Shame and the threat of shame are major ways and means used by the military to overcome fear in order to fight. That tends to lead to anger which, as said above, promotes fight behaviour. WSD do not tend to use the strategic use of shame or the threat of shame in order to overcome fear if attacked in order to fight. Shame is described as a possible outcome of a successful rape and a predictor of PTSD, but it's not used to promote defensive fight behaviour as is the case with the military.

I just find it interesting to compare the different approaches to overcome fear in order to fight.


Sunday, January 20, 2019

Dulce et Decorum Est

Bent double, like old beggars under sacks,
Knock-kneed, coughing like hags, we cursed through sludge,
Till on the haunting flares we turned our backs,
And towards our distant rest began to trudge.
Men marched asleep. Many had lost their boots,
But limped on, blood-shod. All went lame; all blind;
Drunk with fatigue; deaf even to the hoots
Of gas-shells dropping softly behind.

Gas! GAS! Quick, boys!—An ecstasy of fumbling
Fitting the clumsy helmets just in time,
But someone still was yelling out and stumbling
And flound’ring like a man in fire or lime.—
Dim through the misty panes and thick green light,
As under a green sea, I saw him drowning.

In all my dreams before my helpless sight,
He plunges at me, guttering, choking, drowning.

If in some smothering dreams, you too could pace
Behind the wagon that we flung him in,
And watch the white eyes writhing in his face,
His hanging face, like a devil’s sick of sin;
If you could hear, at every jolt, the blood
Come gargling from the froth-corrupted lungs,
Obscene as cancer, bitter as the cud
Of vile, incurable sores on innocent tongues,—
My friend, you would not tell with such high zest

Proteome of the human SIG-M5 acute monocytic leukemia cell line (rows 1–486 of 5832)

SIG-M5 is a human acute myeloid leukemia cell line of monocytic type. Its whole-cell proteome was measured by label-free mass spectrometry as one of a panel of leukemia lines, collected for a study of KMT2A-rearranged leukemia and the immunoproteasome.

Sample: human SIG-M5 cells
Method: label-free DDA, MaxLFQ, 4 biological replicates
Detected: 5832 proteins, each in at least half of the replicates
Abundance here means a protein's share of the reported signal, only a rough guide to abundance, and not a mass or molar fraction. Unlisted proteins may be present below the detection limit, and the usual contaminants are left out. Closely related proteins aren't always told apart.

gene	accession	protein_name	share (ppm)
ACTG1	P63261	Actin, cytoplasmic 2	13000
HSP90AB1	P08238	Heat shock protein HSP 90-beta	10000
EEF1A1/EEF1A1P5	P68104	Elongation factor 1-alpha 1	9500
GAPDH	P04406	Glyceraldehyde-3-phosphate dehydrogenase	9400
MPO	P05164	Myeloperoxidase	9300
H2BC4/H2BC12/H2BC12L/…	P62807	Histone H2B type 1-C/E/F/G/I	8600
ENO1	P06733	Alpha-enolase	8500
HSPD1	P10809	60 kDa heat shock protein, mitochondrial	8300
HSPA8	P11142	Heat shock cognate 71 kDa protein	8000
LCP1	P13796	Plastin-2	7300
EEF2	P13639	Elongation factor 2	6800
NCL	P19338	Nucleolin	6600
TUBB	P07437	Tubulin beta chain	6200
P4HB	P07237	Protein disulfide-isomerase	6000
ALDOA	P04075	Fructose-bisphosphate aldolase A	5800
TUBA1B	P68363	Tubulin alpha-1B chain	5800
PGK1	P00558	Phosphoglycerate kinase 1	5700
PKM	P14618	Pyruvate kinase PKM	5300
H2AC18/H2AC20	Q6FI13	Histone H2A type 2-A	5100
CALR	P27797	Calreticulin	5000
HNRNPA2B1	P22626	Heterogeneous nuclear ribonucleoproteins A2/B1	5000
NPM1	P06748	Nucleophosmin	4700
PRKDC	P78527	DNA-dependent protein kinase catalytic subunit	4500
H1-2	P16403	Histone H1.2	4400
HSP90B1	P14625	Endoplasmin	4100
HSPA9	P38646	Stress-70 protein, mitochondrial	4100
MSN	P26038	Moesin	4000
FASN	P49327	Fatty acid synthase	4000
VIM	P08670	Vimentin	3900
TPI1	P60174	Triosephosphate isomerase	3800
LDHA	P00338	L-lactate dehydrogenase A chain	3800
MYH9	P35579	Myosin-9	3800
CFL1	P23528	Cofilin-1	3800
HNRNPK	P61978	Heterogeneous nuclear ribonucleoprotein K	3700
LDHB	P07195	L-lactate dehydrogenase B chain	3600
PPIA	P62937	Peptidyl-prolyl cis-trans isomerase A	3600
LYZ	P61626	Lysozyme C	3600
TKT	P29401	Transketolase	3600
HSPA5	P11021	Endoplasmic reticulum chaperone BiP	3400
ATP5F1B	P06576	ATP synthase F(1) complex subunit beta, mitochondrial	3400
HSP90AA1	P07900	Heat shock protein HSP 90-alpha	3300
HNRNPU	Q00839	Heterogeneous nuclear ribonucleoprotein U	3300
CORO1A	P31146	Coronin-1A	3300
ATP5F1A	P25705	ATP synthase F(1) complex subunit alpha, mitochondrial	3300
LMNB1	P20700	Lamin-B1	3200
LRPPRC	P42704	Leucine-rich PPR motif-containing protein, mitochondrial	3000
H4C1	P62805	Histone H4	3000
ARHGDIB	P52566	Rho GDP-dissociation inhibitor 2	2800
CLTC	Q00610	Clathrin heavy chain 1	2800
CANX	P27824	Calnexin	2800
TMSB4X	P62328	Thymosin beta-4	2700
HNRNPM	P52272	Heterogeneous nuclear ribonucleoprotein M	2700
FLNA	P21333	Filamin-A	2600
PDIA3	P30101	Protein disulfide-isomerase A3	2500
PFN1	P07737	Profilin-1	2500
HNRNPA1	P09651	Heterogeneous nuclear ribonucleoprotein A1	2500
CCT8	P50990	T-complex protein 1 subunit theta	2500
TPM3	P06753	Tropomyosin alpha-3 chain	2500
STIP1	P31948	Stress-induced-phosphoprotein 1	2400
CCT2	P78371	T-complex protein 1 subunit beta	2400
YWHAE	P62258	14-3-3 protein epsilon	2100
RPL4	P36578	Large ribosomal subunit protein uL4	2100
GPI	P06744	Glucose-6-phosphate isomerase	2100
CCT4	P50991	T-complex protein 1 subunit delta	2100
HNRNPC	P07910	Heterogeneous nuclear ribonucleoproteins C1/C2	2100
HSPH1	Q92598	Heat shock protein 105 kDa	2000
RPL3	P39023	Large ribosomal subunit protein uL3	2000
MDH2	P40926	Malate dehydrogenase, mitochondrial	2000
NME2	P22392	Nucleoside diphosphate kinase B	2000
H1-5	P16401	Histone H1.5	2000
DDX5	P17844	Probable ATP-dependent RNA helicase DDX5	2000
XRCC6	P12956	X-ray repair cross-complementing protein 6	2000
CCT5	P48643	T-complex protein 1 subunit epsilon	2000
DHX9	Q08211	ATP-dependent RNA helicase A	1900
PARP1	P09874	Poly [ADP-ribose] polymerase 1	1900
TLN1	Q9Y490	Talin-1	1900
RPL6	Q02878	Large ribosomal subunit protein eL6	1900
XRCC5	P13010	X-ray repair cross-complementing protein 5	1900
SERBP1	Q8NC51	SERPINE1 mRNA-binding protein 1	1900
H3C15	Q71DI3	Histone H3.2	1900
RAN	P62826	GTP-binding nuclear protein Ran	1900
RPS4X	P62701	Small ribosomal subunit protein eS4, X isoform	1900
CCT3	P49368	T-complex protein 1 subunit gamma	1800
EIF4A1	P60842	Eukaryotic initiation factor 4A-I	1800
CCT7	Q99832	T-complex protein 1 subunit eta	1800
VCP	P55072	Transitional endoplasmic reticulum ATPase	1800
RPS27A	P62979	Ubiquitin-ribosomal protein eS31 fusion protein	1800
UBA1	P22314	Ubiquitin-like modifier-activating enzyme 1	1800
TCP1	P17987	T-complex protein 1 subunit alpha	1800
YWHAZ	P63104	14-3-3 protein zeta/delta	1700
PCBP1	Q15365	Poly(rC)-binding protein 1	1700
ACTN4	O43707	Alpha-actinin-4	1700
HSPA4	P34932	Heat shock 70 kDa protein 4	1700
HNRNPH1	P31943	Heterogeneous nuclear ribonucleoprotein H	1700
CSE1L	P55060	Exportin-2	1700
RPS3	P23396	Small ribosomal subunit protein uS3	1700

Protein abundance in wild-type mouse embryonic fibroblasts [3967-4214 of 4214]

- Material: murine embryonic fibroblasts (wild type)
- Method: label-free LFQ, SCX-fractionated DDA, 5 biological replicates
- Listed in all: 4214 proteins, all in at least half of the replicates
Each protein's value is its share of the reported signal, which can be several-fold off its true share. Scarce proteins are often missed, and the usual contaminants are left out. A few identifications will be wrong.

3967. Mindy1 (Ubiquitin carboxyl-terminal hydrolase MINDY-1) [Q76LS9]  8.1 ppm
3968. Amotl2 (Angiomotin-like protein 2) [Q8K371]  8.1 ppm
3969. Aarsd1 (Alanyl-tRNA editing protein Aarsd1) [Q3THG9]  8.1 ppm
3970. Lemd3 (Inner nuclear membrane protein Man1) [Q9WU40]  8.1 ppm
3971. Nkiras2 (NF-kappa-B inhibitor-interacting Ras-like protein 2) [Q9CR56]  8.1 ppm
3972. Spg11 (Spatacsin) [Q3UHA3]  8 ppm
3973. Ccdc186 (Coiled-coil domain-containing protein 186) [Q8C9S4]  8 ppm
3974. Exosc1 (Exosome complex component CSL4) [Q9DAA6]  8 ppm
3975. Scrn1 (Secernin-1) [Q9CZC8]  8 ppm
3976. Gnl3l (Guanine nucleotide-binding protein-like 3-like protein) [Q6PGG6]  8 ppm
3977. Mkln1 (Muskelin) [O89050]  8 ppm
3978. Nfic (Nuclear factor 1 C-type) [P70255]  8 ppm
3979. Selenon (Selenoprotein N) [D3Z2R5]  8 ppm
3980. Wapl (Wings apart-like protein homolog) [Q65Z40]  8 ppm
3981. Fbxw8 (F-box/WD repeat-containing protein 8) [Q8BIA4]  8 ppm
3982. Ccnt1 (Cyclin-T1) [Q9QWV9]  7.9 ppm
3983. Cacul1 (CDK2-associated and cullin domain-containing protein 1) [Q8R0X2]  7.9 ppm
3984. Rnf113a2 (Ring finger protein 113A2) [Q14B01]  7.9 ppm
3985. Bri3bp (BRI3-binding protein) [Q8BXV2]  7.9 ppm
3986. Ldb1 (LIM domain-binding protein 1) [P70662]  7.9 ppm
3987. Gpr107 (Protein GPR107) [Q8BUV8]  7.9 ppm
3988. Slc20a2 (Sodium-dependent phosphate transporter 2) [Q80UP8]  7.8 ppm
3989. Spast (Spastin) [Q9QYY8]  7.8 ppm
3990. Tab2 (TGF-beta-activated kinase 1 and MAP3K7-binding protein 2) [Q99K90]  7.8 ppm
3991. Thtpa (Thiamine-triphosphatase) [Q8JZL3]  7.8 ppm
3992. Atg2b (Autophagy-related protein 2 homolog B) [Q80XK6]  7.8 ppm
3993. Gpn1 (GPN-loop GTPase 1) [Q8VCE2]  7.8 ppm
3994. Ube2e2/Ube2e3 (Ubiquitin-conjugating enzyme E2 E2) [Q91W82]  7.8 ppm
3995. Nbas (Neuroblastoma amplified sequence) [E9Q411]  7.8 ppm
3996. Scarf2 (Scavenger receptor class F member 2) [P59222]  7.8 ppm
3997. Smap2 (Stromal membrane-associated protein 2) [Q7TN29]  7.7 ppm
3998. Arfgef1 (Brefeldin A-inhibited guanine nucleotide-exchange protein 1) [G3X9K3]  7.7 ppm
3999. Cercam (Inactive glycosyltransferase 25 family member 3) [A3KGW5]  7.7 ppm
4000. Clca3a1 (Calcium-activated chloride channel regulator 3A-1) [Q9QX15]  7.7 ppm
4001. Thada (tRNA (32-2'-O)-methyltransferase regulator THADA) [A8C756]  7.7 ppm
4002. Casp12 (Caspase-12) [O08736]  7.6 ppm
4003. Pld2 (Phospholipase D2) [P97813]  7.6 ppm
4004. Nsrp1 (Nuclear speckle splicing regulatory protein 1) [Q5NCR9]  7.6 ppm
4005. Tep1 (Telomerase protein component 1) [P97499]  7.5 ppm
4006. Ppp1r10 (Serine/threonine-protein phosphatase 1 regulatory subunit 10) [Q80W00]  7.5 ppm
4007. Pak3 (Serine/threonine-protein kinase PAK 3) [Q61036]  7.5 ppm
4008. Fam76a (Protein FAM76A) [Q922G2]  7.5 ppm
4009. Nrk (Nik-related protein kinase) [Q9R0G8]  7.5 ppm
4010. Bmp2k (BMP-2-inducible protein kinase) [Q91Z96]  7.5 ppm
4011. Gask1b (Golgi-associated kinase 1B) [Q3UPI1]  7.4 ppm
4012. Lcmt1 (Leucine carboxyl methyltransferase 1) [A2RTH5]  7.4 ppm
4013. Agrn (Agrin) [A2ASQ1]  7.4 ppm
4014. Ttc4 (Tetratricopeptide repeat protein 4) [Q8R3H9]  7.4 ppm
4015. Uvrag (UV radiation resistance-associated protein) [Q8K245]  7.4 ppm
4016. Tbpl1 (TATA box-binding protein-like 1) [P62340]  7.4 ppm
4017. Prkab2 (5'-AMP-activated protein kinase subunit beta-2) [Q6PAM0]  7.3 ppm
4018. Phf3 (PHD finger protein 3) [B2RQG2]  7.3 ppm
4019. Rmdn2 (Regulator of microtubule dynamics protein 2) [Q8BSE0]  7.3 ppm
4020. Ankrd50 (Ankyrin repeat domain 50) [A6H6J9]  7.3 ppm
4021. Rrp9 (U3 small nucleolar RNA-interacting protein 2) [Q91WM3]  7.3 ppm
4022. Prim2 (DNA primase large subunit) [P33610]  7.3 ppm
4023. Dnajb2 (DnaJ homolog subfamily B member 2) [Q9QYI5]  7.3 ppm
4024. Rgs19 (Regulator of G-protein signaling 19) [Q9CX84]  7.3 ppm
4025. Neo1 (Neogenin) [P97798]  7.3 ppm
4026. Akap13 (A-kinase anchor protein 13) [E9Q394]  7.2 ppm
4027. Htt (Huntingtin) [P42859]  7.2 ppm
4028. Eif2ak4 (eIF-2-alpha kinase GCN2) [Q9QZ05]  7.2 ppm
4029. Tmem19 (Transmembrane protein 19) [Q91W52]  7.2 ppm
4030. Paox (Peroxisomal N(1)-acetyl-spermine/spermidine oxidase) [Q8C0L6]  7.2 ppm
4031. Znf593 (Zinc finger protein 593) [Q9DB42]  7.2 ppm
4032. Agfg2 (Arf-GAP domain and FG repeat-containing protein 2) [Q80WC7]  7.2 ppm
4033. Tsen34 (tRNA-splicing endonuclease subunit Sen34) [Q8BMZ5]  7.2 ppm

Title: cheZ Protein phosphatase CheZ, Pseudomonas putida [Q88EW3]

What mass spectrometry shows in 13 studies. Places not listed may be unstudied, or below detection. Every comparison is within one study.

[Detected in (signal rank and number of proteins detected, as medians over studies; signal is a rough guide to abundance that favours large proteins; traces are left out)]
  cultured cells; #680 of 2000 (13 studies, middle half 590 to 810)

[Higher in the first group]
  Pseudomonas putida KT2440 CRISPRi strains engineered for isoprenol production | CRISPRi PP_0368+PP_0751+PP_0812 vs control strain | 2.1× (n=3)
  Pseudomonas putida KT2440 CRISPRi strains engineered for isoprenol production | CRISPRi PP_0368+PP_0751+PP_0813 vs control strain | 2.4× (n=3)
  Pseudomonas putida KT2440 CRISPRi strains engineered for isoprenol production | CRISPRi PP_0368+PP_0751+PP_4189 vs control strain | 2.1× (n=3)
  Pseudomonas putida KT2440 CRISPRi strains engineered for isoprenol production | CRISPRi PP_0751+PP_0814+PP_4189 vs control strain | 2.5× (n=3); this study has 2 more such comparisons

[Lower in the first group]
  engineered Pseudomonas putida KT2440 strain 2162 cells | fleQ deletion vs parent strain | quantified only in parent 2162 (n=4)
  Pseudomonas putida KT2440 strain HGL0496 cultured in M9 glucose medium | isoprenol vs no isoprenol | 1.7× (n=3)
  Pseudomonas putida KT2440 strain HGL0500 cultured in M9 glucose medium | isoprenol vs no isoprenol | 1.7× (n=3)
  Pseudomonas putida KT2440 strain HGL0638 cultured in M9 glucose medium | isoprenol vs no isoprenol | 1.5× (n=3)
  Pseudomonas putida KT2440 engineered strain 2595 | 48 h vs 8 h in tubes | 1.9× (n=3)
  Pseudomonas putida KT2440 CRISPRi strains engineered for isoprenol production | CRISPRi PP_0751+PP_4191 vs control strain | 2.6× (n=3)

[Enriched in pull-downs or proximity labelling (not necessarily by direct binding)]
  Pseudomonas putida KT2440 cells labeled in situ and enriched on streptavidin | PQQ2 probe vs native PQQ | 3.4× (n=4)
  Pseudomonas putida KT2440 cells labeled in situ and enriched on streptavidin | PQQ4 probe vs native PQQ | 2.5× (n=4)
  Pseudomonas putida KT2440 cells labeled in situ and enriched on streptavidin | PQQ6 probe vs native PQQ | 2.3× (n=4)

To children ardent for some desperate glory,
The old Lie: Dulce et decorum est
Pro patria mori.

The same old lie that today sends men and women, boys and girls, to war.

Tuesday, January 15, 2019

The Paradox of Anxiety for Law Enforcement and the Military

It is paradoxical that, law enforcement and military personnel run toward danger rather than away from it, act in spite of fear that naturally arises when exposed to danger, train to overcome fear in order to act, and yet they can be defeated by fear's close cousin (Lazarus and Lazarus, Passion and Reason), anxiety (disorder), which is elicited by no real threat.

Monday, January 7, 2019

I'll see you in Valhalla Annalise Braakensiek

Model, designer and actor Annalise Braakensiek has been found dead in her Sydney home.

Police went to her apartment in Potts Point just after 3pm yesterday after receiving concerned calls for her welfare.

The death is not suspicious.

Ms Braakensiek was made an R U OK? ambassador in 2017 and the organisation said she was "loved and respected".

Annalise Braakensie was a warrior. She fought the good fight against depression. She not only fought the good fight herself, she stood tall and encouraged others to fight the good fight. She was a a leader. But unfortunately she lost her fight. The enemy proved too strong.

Valete, socii mei! Farewell my comrade.

I do not suffer the black dog (depression). I suffer the Chicken Little (anxiety).

You cannot know the daily battle that is waged by us black dogs or Chicken Littles unless you suffer these conditions.